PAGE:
I was happy to re-configure my machine back for normal sewing with feed dogs raised, stitch-size automatic, even-feed engaged, quarter inch foot installed. Ah, this is my comfort configuration. I happily sewed on the zebra binding, mitered corners and all. All that remains for completion is to hand stitch the binding to the back and sign or label it in some way.

Here are my stats updated relative to my last WIP post. I  exclusively worked the FMQ on the Ghastlies quilt this week. Since I did not want to upset my sewing machine's configuration for thread tension, pressure foot, feed dogs, etc. there are no new projects. The ongoing projects, or more correctly called, the stalled projects, are unchanged from my 2/19/14 WIP post and mostly awaiting FMQ. That was almost a month ago so I have repeated them here, primarily to remind myself.

Completed projects since 03/05/14 WIP post:
        None –  but the FMQ on the Ghastlies is complete

Ongoing projects:  
  1. Ghastlies baby quilt (begun in February 12, 2014 post)
  2. Classic Cars strip quilt (August 3, 2013 post)- need to back, quilt, and bind
  3. Grinch quilt (May 22, 2013 post) - all borders added, need to back, quilt, and bind
  4. Jack O'Lantern Trio (February 2, 2013 post) - awaiting FMQ
  5. Chicken quilt - awaiting FMQ
  6. Overlapping square wall hanging - awaiting FMQ
  7. Mask quilt (October 19, 2011 post) - hidden away awaiting inspiration for arranging hexagons
New projects since 03/05/14 WIP post:  
        None – but I did get out a new kit and look longingly at the directions

I will link up to Freshly Pieced WIP now to gaze into the world beyond the Ghastlies.

Wednesday, March 5, 2014

WIP: Ghastlies Quilt – Backing and FMQ Start

This week I planned to insert a few rows of white and grey trees on the grey and pink striped backing of the quilt. I fussy cut them and joined them. I calculated how to space them out so they would fall roughly behind the Ghastlies panels on the front.  Both the Ghastlies and the tree panels would then be somewhat evenly distributed vertically. I'd even selected a lovely lilac thread for my FMQ that went both with the front and blended nicely with the grey/pink on the back. Then I laid out the striped material to cut it and had to change my plans. The stripe was a very light weight, almost like a thin shirting or blouse fabric. I doubted it would hold up as a quilt back – rubbing would wear a bare spot in it rather quickly. So I auditioned (and rejected) two alternate candidates from my stash.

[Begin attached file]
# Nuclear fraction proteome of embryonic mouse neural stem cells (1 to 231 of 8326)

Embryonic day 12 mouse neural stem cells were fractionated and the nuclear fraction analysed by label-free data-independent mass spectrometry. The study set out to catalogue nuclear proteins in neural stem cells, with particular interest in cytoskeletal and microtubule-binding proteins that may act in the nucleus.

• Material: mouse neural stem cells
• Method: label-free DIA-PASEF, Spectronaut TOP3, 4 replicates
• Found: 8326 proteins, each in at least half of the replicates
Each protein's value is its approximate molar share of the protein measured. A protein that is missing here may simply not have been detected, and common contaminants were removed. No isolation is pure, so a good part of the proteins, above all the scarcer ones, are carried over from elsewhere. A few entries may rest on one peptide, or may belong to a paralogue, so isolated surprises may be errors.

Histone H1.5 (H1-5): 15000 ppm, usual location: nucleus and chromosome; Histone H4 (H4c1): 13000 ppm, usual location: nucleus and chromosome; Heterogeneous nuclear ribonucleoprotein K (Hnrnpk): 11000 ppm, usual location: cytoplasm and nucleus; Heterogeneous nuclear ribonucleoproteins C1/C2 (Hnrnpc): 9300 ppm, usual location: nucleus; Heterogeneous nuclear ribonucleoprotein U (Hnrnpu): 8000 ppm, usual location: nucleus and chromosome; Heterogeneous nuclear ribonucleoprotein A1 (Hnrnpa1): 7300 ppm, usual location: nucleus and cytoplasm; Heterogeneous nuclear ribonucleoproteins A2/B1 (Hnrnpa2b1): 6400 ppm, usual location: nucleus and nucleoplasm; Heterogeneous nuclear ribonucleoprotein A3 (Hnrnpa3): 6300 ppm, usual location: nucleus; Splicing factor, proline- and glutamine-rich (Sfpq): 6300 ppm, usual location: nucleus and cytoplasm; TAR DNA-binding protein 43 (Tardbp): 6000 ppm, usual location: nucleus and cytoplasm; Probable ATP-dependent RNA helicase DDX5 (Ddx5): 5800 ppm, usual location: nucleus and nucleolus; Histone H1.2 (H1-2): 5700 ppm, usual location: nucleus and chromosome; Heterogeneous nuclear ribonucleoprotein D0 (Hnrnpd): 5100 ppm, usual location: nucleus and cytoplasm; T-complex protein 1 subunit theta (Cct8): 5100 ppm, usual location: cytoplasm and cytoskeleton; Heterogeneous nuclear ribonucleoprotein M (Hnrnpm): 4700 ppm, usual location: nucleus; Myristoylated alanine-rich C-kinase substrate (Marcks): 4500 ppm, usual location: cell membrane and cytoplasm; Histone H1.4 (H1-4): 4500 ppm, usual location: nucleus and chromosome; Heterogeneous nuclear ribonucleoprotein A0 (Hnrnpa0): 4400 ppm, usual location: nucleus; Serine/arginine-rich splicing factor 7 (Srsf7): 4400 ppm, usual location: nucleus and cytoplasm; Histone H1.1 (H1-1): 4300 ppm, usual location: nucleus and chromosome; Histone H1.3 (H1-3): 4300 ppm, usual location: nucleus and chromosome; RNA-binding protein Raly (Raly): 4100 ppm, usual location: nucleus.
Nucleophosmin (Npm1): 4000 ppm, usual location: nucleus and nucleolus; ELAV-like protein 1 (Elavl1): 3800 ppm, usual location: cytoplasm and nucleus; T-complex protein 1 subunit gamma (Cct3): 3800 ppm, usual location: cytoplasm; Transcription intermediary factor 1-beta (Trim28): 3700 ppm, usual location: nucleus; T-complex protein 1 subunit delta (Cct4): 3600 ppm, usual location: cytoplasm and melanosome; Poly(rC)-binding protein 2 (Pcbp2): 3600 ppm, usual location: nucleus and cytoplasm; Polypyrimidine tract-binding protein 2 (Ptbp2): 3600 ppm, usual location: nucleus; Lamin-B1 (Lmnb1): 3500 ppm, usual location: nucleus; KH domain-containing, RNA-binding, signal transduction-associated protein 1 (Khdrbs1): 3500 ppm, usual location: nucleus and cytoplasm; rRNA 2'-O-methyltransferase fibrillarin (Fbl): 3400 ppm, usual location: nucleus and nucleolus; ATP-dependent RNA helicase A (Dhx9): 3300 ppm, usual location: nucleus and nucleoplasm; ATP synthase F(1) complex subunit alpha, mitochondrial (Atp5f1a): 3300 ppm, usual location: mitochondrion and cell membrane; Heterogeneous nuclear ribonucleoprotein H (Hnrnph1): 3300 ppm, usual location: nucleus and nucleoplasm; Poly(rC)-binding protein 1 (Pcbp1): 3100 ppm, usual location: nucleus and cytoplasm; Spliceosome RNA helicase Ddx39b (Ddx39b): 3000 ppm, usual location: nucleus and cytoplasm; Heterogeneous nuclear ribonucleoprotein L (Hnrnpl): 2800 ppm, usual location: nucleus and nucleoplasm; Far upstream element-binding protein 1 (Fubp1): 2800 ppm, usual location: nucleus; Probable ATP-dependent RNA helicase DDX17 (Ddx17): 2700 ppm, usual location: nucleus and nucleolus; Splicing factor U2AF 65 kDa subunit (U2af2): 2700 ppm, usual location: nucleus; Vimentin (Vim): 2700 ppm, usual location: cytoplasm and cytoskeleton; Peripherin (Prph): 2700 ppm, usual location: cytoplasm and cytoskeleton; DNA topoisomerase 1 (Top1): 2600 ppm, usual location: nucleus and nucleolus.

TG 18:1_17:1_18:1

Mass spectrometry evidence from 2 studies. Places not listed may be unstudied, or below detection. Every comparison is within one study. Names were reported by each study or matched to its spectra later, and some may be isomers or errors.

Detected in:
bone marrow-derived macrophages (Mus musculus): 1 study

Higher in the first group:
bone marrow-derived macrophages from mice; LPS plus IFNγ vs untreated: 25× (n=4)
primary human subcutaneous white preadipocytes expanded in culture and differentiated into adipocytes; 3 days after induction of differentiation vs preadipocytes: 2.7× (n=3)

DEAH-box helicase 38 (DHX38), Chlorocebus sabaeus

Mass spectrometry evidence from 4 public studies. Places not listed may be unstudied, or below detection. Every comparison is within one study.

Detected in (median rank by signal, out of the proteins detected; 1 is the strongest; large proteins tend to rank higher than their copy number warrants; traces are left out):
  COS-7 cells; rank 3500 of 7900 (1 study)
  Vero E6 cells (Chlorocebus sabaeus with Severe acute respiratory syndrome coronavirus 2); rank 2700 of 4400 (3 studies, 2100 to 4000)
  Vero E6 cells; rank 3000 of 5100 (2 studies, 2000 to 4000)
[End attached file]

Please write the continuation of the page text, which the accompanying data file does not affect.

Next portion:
Reject 1: The baby getting this quilt is named after a flower so I thought perhaps this print with roses would be a nice touch. The lilac background is like one of the polka dot bricks and the witch does have roses in her hat. But the overall tone and pretty colors I thought was too prissy for such a comical feature fabric. It was just plainly and simply ... wrong! I am all for a surprise on the back, but not a jolt of discord.

Reject 2: Then I thought this deep magenta border print was worth considering. The majority of the fabric is the dark band on the left and does go with those magenta colored polka dot bricks. I really disliked the introduction of the aqua color in the small paisleys, though  and I considered it to be overall too dark and oppressive for an entire back.

The Winner: I am going back to my gut feel for what works. I'd second guessed my original backing choice of the yellow with olive dots after both my daughter and one friend questioned "Really?" But, the green is the correct somber green, not the minty pastel nor the aqua color in the two previous pseudo-contenders. The splotchy stenciled dots are a nice eerie touch that remind me of clouded over moons. They match the trees in color and the bricks in spotted spirit. The serious green has a lots of cheery sunny yellow to balance it and make the overall effect happy, as it should be for a baby. Since I'd only had a half yard of the yellow, I searched for and found an additional one yard on eBay quite a while ago. After going to all that trouble, I am going to use this fabric for its intended purpose.